Let Metro Vancouver build the ‘zero-waste’ incinerator in its own backyard

Derek Kilbourn

Sounder News Editor

Monday, July 29 2013

Both the Regional District of Nanaimo and the Islands Trust have come out formally opposing the idea of an incinerator being built at Duke Point to deal with waste from Metro Vancouver.

There is no reason the City of Nanaimo should not do the same, especially considering seven of the city councillors already voted to oppose the incinerator at the Regional District level.

To call an incinerator ‘zero waste’ is ludicrous. There is no such thing as zero-waste combustion. That’s basic high school chemistry: fuel + fire = water and particulates (a.k.a. smoke).

This does not take in to account the fuel burned to transport the waste to the incinerator. Whether said facility is built at Duke Point, or up in Gold River, as some have suggested, the transport costs are certainly going to offset any environmental benefits the incinerator would create.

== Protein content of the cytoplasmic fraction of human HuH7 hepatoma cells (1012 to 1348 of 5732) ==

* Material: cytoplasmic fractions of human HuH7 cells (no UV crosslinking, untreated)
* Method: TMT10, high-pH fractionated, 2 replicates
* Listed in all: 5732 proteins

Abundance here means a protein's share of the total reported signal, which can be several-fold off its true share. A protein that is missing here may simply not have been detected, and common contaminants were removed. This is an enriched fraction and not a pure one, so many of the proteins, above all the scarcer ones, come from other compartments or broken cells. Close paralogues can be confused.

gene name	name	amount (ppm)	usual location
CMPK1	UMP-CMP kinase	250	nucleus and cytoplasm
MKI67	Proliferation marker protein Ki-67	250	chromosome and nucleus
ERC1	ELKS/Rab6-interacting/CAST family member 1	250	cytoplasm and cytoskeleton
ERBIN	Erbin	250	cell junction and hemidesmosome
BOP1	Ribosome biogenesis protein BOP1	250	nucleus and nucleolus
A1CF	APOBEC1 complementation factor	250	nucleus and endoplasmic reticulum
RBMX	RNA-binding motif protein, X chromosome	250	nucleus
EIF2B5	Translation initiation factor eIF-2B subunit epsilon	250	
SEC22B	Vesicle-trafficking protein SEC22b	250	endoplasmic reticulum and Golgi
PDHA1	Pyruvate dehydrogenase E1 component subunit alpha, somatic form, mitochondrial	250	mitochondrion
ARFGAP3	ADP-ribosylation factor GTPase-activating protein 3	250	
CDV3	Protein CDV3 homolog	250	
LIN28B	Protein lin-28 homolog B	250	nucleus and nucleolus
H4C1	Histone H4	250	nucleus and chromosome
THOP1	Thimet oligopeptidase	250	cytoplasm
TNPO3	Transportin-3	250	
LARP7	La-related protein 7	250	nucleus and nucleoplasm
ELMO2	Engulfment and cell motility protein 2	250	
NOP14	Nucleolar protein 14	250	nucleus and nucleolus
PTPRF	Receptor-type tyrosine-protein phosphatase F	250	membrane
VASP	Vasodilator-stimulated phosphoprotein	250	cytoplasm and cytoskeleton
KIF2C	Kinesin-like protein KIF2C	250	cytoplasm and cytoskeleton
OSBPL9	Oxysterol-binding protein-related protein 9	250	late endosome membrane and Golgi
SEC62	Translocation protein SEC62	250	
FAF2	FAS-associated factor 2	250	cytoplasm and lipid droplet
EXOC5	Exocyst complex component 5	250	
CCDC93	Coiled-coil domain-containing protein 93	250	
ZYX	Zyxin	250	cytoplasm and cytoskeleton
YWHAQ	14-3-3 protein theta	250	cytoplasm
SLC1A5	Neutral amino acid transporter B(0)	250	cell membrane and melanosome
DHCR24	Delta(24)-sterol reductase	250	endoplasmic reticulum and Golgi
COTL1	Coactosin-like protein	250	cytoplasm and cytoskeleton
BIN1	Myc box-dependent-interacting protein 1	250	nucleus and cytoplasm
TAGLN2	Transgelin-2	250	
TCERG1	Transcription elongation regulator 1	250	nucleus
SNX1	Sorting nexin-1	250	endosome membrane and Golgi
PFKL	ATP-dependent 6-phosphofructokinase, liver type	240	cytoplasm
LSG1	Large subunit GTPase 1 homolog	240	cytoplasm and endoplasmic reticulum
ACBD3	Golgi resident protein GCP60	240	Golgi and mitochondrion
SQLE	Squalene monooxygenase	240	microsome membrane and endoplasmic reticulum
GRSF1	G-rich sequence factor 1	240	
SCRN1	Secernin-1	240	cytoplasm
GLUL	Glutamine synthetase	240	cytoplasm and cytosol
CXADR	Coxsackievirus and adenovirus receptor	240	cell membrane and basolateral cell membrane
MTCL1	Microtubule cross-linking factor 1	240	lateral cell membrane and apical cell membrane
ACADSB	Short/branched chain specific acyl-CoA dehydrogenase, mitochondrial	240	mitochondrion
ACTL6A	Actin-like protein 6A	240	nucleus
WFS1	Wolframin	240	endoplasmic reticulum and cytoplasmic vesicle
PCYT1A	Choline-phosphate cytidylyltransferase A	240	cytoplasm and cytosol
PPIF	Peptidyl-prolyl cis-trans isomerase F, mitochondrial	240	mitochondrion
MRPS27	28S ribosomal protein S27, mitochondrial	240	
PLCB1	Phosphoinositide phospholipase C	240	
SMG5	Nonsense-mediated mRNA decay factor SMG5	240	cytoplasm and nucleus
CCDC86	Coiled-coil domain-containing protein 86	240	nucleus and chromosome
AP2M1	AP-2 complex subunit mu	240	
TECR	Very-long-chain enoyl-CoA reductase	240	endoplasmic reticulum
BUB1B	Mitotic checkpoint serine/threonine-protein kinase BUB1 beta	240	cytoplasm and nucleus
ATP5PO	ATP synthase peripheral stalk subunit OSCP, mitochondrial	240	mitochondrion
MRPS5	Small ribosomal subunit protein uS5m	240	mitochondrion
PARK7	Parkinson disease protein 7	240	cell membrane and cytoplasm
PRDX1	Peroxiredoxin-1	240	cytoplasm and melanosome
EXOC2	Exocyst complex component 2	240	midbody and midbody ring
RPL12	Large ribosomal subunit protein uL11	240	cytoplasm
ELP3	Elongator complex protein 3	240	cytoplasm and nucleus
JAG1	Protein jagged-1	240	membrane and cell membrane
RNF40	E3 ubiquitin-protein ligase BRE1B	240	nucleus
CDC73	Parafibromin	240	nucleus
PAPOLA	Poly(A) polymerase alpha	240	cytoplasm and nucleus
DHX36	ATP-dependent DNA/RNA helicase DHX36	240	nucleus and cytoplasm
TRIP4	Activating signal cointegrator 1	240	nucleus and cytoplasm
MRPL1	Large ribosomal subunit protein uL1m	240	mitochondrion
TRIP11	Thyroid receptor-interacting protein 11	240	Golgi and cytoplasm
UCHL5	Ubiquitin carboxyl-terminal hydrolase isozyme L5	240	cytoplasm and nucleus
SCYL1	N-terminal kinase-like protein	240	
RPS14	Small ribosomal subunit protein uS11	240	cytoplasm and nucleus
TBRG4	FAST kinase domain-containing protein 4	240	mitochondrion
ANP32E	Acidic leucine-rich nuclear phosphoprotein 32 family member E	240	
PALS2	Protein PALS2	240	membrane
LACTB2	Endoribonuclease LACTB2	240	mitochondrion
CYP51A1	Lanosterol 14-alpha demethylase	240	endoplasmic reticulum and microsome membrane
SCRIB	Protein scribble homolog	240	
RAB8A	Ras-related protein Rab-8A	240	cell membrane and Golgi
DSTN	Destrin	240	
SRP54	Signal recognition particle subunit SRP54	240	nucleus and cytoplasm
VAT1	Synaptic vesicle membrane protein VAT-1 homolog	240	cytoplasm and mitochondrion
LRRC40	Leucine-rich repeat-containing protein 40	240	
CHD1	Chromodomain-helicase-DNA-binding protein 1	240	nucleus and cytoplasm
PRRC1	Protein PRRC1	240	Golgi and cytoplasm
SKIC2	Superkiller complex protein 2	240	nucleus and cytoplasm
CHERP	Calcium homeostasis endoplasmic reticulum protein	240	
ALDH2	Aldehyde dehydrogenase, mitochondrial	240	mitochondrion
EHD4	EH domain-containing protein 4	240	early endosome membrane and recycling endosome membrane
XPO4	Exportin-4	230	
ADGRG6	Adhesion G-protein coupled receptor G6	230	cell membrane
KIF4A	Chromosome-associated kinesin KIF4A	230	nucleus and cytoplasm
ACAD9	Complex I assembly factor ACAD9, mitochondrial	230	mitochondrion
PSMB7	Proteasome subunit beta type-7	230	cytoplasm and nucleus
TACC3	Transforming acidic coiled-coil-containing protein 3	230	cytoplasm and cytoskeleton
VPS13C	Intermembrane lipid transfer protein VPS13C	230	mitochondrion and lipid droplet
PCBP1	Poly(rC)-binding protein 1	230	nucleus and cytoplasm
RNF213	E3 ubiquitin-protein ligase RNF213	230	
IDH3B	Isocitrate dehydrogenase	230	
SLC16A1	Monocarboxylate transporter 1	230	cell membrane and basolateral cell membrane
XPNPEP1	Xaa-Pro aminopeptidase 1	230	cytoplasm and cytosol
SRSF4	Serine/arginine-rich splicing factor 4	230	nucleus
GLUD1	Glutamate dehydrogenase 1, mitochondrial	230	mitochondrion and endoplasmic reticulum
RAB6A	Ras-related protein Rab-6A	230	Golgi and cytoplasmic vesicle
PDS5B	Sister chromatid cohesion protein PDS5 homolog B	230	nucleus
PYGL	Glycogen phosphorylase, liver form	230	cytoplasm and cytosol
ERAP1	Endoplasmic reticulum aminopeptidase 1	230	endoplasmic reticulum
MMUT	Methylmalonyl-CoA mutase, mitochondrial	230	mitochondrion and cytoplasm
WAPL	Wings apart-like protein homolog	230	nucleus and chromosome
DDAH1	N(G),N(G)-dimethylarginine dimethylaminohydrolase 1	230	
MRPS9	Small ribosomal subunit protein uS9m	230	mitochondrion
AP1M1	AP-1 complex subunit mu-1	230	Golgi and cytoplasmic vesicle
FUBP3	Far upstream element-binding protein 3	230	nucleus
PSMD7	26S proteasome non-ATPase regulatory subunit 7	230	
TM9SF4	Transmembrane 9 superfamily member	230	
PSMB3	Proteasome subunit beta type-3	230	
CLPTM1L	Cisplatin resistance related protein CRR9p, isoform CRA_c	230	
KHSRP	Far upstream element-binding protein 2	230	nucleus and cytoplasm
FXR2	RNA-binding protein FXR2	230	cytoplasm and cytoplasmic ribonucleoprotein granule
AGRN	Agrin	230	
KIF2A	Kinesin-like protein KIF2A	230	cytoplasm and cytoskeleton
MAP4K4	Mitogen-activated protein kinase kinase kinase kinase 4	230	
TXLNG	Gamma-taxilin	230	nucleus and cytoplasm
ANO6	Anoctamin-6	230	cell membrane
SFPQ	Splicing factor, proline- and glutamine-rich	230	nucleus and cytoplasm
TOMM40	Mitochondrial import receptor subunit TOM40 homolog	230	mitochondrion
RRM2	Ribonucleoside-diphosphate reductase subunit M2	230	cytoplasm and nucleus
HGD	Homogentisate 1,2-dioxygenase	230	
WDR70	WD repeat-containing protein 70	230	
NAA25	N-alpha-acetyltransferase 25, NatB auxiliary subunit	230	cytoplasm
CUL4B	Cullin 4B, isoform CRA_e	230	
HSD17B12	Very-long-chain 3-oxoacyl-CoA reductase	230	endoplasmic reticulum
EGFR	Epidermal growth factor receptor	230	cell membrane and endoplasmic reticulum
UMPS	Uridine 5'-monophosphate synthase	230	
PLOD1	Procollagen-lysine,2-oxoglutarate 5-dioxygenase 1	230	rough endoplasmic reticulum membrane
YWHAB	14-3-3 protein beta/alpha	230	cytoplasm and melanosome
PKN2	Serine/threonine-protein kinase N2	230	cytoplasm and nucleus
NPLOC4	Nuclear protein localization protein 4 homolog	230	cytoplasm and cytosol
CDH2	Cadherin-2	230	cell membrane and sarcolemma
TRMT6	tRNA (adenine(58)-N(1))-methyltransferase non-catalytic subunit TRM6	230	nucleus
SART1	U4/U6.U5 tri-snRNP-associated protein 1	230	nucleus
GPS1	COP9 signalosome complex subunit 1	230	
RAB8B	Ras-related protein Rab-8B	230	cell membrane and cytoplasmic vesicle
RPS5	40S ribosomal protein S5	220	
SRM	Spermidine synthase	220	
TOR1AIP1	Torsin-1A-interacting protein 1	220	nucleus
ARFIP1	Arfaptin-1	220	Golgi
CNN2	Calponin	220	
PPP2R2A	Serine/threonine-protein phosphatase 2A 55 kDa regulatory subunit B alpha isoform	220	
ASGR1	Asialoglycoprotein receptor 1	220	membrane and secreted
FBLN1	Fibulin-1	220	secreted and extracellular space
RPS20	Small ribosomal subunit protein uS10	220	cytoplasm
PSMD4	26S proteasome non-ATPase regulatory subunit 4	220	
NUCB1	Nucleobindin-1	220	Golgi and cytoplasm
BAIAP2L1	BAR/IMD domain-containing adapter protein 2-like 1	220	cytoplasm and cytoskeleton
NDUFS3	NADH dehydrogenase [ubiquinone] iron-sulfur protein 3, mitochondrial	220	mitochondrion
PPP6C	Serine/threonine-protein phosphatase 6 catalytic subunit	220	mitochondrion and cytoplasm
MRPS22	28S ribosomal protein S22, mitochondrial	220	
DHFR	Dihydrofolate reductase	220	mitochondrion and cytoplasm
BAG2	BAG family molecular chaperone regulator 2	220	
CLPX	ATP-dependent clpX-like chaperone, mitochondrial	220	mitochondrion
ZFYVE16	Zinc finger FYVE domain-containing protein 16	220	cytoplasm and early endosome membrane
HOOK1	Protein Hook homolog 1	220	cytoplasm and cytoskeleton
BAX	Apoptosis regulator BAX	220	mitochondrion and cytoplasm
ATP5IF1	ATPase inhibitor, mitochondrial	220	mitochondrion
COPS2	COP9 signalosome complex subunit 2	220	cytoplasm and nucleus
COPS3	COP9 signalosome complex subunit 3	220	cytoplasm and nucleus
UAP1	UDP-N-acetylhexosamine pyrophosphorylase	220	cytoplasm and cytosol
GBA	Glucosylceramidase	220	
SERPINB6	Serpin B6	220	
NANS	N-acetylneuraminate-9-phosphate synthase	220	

At their meeting on Monday night last week, city councillors voted to have staff investigate legal ways (like rezoning) to prevent the incinerator from being built within city boundaries.

If they are requesting that, there is no good reason for them to also not pass a motion stating the council formally opposes the concept of an incinerator (as proposed by Metro Vancouver or any other level of government).

It could take months for staff to report back to City Council on the legal methods available. But at least take the advocacy stance and say that any means available will be used to stop the incinerator’s construction.

Metro Vancouver is not likely to put such a facility on Duke Point if the legal local government (the City of Nanaimo) is formally opposed to the project.

Likely, most Vancouver Islanders would prefer if Metro Vancouver wants to burn its garbage, it do so on the mainland. There have to be some vacant industrial sites available, which would cost much less to use in terms of transport of construction materials and the garbage upon completion.

We’re told, here on Gabriola, that the cost of being part of a federation like the RDN is sometimes paying for and being part of larger regional decisions and projects.

The city needs to take the hint from its federation neighbours, especially Electoral Areas A, B and C, which surround the City, and oppose the incinerator.